Examples of recent questions relating to leasehold conveyancing in Ascot
Jane (my partner) and I may need to rent out our Ascot 1st floor flat for a while due to a career opportunity. We instructed a Ascot conveyancing firm in 2003 but they have closed and we did not have the foresight to seek any advice as to whether the lease allows us to sublet. How do we find out?
A lease dictates relations between the landlord and you the flat owner; in particular, it will set out if subletting is banned, or permitted but only subject to certain caveats. The accepted inference is that if the lease contains no specific ban or restriction, subletting is allowed. The majority of leases in Ascot do not prevent subletting altogether – such a provision would adversely affect the market value the property. Instead, there is usually simply a requirement that the owner notifies the freeholder, possibly supplying a duplicate of the sublease.
Looking forward to exchange soon on a garden flat in Ascot. Conveyancing lawyers have said that they are sending me a report next week. What should I be looking out for?
Your report on title for your leasehold conveyancing in Ascot should include some of the following:
- You should receive a copy of the lease
Last month I purchased a leasehold property in Ascot. Am I liable to pay service charges relating to a period prior to completion of my purchase?
In a situation where the service charge has already been demanded from the previous owner and they have not paid you would not usually be personally liable for the arrears. Strange as it may seem, your landlord may still be able to take action to forfeit the lease. A critical element of leasehold conveyancing for your conveyancer to ensure to have an up to date clear service charge receipt before completion of your purchase. If you have a mortgage this is likely to be a requirement of your lender.
If you purchase part way through an accounting year you may be liable for charges not yet demanded even if they relate to a period prior to your purchase. In such circumstances your conveyancer would normally arrange for the seller to set aside some money to cover their part of the period (usually called a service charge retention).
Can you provide any top tips for leasehold conveyancing in Ascot from the point of view of speeding up the sale process?
- Much of the frustration in leasehold conveyancing in Ascot can be bypassed if you appoint lawyers the minute you market your property and ask them to put together the leasehold information needed by the purchasers’ representatives.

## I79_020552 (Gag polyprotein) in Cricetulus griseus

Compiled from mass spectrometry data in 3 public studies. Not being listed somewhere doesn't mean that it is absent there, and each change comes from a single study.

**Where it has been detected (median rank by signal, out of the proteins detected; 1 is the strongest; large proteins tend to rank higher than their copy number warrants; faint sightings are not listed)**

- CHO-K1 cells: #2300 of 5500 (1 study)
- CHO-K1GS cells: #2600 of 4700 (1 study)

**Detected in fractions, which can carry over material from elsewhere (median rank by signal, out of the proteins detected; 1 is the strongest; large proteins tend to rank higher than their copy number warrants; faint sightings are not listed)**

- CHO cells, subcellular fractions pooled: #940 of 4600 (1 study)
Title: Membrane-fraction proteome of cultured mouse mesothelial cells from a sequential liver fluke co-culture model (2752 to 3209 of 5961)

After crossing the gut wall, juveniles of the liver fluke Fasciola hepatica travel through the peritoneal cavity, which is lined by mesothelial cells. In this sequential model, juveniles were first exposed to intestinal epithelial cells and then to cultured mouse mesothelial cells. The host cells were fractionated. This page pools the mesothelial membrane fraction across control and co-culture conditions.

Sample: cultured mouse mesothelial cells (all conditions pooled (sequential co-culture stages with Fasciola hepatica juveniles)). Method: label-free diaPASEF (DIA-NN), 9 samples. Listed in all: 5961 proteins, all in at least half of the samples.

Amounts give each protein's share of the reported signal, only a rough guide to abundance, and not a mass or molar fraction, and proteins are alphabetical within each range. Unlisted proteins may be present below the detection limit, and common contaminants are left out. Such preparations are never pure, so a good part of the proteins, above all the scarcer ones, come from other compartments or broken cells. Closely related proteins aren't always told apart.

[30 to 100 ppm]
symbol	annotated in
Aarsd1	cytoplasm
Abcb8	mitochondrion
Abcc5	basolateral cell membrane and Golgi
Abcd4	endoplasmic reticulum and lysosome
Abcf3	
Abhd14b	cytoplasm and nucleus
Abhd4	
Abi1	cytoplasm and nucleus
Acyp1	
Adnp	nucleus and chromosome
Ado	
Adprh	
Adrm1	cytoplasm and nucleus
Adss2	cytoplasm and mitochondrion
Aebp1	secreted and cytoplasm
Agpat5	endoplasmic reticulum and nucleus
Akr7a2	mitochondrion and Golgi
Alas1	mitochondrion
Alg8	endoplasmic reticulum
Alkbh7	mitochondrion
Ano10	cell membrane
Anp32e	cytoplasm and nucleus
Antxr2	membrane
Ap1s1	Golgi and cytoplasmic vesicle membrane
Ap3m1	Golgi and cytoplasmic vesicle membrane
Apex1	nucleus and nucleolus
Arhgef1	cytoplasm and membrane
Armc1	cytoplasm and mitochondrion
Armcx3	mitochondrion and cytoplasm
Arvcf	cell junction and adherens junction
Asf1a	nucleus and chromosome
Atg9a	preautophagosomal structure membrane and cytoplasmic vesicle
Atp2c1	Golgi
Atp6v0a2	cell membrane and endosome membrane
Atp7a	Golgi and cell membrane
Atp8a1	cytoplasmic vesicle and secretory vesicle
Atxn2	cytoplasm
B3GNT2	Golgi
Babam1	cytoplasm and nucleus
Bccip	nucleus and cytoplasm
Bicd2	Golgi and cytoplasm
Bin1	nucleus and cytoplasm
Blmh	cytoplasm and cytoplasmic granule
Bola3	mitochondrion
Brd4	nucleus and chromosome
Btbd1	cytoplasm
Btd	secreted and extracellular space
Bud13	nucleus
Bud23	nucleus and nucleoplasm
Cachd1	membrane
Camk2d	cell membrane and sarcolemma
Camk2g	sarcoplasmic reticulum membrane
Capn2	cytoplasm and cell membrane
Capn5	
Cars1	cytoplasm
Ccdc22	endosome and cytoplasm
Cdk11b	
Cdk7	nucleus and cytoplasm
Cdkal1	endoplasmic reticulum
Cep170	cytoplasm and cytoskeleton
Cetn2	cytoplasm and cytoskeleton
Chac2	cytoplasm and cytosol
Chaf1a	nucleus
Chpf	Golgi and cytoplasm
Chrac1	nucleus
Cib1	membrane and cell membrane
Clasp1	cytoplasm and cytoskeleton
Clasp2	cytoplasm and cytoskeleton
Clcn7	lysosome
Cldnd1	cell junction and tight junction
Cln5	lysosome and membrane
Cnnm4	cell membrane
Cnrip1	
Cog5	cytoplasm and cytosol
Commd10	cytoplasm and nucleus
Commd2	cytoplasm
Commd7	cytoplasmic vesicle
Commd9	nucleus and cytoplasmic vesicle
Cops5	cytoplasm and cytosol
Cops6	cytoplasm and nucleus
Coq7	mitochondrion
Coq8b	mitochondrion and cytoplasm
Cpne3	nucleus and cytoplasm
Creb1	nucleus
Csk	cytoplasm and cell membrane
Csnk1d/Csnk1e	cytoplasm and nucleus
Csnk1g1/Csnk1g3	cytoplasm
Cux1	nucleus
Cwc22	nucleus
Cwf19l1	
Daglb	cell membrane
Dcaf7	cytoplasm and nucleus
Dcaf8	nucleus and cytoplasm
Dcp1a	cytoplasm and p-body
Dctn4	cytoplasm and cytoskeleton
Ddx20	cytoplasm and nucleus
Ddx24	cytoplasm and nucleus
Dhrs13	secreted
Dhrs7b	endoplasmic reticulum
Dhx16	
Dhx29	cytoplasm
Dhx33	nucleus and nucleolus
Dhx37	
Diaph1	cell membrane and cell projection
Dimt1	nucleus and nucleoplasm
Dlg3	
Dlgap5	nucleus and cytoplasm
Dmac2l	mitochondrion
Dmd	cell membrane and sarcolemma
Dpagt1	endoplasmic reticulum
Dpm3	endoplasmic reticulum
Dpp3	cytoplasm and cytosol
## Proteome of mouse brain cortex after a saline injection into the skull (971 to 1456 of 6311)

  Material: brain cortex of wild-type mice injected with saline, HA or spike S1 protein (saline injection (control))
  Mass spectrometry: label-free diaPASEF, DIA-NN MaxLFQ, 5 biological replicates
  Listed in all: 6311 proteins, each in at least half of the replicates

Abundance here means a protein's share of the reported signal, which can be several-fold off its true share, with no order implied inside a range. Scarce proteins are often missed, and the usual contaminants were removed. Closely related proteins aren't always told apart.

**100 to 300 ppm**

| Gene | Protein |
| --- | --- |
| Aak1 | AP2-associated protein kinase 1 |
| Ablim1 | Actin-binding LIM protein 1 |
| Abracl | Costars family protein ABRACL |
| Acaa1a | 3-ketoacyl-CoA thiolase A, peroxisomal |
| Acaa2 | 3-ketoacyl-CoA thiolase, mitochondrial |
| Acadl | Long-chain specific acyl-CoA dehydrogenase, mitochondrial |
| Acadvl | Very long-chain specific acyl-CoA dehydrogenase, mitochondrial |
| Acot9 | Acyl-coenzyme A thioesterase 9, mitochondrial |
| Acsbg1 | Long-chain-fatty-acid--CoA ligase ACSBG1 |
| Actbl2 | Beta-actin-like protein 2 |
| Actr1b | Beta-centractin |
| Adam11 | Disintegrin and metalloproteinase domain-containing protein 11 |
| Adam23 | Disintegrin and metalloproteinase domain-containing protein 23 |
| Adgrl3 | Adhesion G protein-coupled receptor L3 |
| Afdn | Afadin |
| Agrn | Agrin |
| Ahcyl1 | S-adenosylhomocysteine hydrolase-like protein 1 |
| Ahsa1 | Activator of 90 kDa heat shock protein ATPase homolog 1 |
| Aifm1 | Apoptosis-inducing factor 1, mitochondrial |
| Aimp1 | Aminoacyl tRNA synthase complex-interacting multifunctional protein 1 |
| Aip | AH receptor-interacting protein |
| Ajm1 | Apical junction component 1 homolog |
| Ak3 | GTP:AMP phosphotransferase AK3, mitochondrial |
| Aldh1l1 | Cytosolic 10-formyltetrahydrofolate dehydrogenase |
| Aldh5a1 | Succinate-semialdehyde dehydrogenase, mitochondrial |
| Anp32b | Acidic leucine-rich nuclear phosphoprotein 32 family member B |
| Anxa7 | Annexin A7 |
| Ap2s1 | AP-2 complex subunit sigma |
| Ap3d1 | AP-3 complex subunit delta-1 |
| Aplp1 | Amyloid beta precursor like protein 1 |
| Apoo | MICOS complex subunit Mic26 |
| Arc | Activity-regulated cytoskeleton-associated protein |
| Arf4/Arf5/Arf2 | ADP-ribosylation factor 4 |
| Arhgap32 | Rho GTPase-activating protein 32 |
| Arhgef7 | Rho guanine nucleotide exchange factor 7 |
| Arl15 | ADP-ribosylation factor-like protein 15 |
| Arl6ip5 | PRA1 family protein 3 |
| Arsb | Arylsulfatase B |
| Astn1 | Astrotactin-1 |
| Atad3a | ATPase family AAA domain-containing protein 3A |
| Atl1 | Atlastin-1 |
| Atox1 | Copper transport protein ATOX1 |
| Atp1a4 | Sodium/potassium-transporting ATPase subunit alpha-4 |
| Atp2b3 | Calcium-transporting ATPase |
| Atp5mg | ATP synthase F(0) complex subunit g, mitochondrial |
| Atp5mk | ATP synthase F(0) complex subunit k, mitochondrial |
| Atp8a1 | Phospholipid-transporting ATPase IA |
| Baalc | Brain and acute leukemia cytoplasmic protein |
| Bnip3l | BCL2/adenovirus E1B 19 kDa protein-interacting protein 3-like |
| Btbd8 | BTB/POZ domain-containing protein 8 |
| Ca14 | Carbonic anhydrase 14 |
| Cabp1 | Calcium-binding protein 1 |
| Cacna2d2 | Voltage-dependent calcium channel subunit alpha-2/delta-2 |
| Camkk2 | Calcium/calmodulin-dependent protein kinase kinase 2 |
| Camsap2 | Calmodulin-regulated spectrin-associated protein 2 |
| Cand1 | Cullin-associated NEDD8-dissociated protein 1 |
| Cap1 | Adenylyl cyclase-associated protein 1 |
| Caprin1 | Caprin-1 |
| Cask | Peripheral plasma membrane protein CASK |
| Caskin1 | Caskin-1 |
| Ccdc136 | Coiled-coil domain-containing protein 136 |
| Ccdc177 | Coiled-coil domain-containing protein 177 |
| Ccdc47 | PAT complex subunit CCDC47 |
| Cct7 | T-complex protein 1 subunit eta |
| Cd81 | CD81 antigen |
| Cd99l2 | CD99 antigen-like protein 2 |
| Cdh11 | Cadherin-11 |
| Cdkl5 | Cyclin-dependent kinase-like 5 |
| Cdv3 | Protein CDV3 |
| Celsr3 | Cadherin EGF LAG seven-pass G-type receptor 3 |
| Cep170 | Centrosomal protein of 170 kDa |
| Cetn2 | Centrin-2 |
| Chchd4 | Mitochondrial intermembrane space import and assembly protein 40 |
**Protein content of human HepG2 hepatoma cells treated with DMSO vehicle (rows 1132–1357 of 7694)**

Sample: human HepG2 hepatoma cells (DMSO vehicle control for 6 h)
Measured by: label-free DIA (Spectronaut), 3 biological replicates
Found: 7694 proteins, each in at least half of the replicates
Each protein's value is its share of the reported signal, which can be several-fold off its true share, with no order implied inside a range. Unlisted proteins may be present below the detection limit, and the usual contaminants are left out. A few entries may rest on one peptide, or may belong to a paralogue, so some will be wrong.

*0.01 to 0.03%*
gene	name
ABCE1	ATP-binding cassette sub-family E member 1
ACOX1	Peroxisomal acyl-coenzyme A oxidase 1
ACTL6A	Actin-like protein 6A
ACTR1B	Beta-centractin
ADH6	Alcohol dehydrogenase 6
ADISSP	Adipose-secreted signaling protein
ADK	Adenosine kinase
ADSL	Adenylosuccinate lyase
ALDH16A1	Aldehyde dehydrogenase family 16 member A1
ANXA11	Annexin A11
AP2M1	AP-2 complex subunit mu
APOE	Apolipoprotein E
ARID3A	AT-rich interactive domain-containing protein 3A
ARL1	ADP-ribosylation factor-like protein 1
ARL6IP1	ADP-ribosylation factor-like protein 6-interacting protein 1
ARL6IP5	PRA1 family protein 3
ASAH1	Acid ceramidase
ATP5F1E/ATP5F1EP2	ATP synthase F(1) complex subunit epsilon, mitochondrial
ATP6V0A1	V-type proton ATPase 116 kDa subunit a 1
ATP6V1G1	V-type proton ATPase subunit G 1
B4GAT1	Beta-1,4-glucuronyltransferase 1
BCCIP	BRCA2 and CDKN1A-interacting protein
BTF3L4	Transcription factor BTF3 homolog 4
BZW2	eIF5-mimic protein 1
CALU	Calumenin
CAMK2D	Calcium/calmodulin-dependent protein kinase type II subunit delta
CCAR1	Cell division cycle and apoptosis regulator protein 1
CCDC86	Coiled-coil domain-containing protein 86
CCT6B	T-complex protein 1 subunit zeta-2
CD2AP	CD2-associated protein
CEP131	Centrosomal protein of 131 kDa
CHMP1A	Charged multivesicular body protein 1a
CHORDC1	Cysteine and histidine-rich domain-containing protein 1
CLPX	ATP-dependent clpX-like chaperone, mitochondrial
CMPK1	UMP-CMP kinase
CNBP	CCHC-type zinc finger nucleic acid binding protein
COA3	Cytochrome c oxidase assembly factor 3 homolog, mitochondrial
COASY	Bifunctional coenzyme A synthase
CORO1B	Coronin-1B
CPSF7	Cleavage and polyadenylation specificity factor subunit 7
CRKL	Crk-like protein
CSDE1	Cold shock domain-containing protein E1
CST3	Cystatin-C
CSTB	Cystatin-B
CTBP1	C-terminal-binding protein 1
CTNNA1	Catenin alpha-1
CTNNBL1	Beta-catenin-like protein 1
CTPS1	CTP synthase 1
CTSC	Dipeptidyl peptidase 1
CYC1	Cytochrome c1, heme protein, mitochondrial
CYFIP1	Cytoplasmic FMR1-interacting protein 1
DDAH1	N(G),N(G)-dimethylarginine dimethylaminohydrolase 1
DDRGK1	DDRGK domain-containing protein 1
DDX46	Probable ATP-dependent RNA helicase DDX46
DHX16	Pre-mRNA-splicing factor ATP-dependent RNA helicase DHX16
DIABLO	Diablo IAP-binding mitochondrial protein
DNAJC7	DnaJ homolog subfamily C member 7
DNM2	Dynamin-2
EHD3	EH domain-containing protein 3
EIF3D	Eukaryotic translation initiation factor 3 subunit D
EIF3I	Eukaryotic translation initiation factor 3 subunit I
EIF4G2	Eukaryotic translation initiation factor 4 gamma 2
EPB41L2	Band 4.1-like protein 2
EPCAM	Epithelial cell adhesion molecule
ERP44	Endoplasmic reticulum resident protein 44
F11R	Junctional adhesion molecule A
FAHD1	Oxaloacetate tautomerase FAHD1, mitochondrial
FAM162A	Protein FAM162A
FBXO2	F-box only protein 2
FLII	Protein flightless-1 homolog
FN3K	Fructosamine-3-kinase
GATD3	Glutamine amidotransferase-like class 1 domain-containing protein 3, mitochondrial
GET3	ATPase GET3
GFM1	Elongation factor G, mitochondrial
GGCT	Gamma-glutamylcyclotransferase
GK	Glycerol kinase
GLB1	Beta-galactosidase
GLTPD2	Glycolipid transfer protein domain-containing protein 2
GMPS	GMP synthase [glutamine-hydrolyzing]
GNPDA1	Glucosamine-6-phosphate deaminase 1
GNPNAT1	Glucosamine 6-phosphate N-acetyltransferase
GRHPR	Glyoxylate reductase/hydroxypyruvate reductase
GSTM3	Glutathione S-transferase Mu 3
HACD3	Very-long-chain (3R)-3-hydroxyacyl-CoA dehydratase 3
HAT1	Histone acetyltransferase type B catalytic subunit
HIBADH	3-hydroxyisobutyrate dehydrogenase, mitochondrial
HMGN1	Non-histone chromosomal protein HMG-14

- If you have carried out any alterations to the premises would they have required Landlord’s consent? Have you, for example installed wooden flooring? Most leases in Ascot state that internal structural changes or laying down wooden flooring necessitate a licence issued by the Landlord acquiescing to such changes. Should you dont have the approvals in place you should not contact the landlord without contacting your conveyancer in advance.
What makes a Ascot lease defective?
There is nothing unique about leasehold conveyancing in Ascot. All leases are unique and legal mistakes in the legal wording can sometimes mean that certain provisions are missing. For example, if your lease is missing any of the following, it could be defective:
- Repairing obligations to or maintain elements of the premises
- Insurance obligations
- Clauses dealing with recovering service charges for expenditure on the building or common parts.
- Maintenance charge proportions which don’t add up to the correct percentage
You will have a problem when selling your property if you have a defective lease as they can affect a potential buyer’s ability to obtain a mortgage. Birmingham Midshires, Chelsea Building Society, and Aldermore all have very detailed requirements when it comes to what is expected in a lease. Where a lender has been advised by their lawyers that the lease is problematic they may refuse to grant the mortgage, obliging the buyer to pull out.
Ascot Leasehold Conveyancing - Sample of Questions you should consider Prior to buying
Where a Ascot lease has fewer than 80 years it will have adverse implications on the salability of the flat. Check with your mortgage company that they are willing to to proceed given the lease term. A short lease means that you will almost definitely have to extend the lease at some point and it is worth finding out how much this would cost. Remember, in most cases you will be be obliged to have owned the premises for a couple of years before you are eligible to carry out a lease extension.
Who is in charge of the block?
Be sure to find out if there are any onerous restrictions in the lease. For instance it is reasonably common in Ascot leases that pets are not permitted in certain buildings in Ascot. If you love the propertyin Ascot yet your dog can’t move with you then you have a very difficult determination.